I Exist Booklet
Back in 2007, The Lesbian & Gay Foundation produced an information resource to enable lesbian, gay and bisexual people to have up-to-date information about their legal and civil rights. It proved to be one of our most popular resources at the time.
Since that time there have continued to be major changes in legislation that affect LGB people's daily lives.
This is why we have produced a brand new guide to rights for lesbian, gay and bisexual people called "I Exist". This 72 page pocket book resource outlines further equalities and includes updates on: The Equality Act 2010, education & safer schools, sex & the law, relationships, same-sex parenting, housing, domestic violence, homophobic hate crime, LGB health, employment equalities regulations, later life, LGB refugee & asylum, useful contacts and legal services and much more!
Because there is still a huge lack of evidence about lesbian, gay or bisexual people and our needs and experiences, "I Exist" also discusses the importance of Sexual Orientation Monitoring.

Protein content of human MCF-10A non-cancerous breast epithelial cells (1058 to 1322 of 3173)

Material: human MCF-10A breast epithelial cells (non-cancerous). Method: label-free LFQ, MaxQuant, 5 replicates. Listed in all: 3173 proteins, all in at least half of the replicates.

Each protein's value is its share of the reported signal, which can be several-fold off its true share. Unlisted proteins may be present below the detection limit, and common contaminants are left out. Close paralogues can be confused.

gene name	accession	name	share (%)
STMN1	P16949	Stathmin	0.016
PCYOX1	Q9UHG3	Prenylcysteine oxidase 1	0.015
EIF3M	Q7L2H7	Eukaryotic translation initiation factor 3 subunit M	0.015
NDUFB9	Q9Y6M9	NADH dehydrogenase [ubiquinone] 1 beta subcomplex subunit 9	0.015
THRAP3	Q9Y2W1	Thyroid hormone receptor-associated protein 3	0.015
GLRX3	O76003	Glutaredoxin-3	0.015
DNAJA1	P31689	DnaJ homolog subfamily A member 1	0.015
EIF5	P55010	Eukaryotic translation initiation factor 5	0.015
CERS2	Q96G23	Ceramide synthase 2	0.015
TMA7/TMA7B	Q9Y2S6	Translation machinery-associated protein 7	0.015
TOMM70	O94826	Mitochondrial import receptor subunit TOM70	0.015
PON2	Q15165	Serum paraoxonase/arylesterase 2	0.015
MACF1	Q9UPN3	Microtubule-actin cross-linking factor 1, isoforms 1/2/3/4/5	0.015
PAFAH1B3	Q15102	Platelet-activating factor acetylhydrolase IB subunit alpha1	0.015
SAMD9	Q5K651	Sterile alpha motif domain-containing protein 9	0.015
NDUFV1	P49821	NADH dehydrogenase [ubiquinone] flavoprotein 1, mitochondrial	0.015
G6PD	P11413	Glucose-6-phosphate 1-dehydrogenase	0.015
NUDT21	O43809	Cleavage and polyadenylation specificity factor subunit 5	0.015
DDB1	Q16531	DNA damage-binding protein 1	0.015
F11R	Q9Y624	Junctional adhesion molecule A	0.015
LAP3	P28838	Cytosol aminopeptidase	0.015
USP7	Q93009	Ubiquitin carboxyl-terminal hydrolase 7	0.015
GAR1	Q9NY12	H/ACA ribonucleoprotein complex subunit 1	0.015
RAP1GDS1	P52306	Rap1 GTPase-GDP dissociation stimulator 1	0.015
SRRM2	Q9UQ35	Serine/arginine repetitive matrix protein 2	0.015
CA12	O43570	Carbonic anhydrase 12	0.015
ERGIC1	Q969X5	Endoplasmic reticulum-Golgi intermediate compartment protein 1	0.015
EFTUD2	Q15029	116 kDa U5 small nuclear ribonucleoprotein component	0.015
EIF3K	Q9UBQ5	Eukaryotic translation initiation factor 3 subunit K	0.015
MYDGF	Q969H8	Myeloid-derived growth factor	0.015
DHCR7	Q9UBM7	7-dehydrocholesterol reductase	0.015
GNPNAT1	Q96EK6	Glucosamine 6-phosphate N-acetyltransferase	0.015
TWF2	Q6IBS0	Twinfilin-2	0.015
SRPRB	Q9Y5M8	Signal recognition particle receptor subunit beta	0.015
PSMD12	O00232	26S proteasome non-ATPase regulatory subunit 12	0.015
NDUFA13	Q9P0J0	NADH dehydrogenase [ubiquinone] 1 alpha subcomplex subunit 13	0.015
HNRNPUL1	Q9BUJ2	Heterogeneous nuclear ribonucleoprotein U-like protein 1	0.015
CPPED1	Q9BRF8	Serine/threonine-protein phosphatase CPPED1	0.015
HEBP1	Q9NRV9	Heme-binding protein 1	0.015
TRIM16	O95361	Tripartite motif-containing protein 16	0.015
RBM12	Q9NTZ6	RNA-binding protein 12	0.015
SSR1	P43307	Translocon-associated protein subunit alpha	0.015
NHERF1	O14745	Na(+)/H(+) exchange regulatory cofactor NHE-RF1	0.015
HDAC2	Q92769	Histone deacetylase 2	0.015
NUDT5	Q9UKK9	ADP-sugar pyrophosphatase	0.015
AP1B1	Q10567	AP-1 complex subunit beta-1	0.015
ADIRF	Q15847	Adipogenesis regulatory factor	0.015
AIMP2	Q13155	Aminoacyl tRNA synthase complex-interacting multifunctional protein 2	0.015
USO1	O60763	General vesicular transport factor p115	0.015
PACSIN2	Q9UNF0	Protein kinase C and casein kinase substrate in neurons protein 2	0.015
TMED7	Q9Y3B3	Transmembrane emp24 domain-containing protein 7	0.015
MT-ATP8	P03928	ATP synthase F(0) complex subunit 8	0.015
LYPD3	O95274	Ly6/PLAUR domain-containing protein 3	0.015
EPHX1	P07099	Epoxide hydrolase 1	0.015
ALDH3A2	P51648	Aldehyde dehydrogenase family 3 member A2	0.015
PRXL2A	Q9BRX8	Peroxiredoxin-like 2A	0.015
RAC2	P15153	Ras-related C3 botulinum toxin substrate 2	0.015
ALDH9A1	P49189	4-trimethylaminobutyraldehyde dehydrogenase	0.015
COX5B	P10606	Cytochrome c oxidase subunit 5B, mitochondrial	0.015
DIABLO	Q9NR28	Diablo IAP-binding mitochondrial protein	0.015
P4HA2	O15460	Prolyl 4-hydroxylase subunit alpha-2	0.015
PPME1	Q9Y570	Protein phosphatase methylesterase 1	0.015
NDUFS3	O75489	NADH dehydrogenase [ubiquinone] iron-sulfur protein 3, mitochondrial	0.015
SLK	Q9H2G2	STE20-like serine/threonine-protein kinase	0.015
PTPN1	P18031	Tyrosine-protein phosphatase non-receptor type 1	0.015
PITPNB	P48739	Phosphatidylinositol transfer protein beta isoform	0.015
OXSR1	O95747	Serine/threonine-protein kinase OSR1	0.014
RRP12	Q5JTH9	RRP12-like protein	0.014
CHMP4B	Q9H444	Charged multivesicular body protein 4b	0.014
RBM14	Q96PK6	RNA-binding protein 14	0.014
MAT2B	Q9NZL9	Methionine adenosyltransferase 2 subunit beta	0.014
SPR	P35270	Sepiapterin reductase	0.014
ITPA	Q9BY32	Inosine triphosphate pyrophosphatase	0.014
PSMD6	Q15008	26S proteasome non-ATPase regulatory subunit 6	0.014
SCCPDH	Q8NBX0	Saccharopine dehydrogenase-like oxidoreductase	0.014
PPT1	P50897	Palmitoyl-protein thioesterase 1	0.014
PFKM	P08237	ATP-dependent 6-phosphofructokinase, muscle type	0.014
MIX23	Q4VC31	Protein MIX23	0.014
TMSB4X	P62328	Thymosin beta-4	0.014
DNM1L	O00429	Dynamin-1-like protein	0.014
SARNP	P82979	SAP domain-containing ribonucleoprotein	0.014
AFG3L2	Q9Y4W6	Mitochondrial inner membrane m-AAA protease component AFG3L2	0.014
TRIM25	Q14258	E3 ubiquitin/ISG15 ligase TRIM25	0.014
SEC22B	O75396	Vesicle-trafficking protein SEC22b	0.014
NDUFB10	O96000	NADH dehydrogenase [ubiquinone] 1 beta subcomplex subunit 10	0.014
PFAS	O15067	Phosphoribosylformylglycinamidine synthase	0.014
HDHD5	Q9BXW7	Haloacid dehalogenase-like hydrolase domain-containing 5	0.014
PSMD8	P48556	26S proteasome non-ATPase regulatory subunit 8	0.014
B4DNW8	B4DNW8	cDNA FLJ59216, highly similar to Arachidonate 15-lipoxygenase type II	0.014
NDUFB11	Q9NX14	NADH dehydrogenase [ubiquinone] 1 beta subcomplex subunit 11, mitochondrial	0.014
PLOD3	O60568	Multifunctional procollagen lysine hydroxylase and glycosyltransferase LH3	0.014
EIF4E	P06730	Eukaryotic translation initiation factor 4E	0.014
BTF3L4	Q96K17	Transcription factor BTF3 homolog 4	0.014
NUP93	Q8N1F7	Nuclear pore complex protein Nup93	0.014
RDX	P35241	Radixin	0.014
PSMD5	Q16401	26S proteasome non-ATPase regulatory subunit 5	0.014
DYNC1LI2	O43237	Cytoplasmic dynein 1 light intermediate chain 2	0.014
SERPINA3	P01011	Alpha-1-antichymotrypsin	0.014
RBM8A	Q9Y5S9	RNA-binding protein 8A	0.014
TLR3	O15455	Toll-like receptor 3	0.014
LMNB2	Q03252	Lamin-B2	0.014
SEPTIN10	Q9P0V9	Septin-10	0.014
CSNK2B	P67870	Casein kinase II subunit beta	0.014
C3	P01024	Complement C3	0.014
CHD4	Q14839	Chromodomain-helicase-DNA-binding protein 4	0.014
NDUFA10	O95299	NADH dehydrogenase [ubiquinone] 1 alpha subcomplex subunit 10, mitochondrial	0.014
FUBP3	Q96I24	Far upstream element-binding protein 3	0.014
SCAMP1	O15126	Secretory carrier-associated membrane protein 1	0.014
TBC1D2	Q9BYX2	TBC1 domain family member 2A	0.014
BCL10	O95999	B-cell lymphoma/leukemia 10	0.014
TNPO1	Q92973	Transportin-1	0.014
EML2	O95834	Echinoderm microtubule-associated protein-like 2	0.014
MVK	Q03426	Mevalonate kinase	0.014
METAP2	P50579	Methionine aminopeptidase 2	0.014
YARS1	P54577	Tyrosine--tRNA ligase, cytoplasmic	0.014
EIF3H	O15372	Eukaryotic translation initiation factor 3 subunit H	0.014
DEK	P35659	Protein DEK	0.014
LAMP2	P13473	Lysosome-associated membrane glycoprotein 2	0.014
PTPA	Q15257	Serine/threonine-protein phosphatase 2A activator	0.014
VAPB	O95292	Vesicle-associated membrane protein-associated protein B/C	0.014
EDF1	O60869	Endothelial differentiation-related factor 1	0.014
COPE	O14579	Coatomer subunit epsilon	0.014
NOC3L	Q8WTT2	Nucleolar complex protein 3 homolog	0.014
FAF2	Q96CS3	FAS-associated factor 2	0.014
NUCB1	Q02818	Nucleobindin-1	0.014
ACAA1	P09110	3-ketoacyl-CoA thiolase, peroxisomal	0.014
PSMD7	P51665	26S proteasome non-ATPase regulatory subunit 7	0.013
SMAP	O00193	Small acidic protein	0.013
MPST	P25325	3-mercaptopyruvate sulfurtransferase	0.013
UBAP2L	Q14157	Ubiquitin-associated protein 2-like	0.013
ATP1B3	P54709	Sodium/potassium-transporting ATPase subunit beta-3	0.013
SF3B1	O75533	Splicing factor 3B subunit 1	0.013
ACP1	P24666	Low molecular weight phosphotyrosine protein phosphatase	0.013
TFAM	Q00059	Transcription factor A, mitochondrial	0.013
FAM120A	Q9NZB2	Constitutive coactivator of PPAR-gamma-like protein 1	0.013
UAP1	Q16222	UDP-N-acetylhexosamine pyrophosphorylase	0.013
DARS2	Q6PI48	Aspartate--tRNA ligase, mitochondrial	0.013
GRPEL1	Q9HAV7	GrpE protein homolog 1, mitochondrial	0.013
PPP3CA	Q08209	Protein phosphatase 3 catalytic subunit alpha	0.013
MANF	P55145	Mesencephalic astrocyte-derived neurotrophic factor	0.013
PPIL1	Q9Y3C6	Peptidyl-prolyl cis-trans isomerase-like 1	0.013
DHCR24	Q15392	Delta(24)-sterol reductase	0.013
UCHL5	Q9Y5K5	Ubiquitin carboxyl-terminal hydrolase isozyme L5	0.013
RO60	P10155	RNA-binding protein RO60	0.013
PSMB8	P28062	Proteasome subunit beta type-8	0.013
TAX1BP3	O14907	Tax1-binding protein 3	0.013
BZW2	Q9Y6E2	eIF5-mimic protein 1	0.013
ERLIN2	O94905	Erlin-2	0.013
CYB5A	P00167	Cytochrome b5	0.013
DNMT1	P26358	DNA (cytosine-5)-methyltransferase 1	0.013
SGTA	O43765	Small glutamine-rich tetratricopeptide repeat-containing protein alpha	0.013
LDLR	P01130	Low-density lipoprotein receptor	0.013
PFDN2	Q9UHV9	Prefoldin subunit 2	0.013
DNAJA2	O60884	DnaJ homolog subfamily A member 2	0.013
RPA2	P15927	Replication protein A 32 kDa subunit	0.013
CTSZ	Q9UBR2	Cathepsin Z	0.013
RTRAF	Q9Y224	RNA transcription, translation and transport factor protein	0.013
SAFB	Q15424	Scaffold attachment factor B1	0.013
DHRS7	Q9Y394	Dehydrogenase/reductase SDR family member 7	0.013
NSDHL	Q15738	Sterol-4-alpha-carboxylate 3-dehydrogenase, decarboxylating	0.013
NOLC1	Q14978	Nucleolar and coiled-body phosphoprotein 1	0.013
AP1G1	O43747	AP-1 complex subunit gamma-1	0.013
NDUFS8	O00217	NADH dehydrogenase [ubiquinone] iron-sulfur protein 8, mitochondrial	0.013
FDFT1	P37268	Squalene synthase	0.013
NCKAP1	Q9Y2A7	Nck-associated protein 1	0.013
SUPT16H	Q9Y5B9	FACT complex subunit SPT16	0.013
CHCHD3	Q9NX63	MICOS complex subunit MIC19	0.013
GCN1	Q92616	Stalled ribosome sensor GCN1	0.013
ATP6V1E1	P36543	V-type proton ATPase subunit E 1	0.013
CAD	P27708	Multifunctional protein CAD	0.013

It is vitally important that lesbian, gay and bisexual people are able to keep informed, and inform each other, on our legal and civil rights and how we can begin to use these rights in a way that will make a difference to our lives for the better.
There are still some areas in which the law does not allow full equality for LGB people but the more we feel confident about challenging areas in life where we are treated differently or unfairly, the more we can fight prejudice and discrimination in all it's forms.
The aim of this guide is to serve as an introduction to a whole host of legal rights that particularly affect lesbian, gay and bisexual people.
Every effort has been made to ensure that the information contained is correct at time of compilation (This guide was printed in July 2011). However because the law is constantly changing it is always a good idea to seek expert advice on your personal situation and there are many useful contacts within this resource to refer to.
This guide was made possible with help from the Equalities and Human Rights Commission.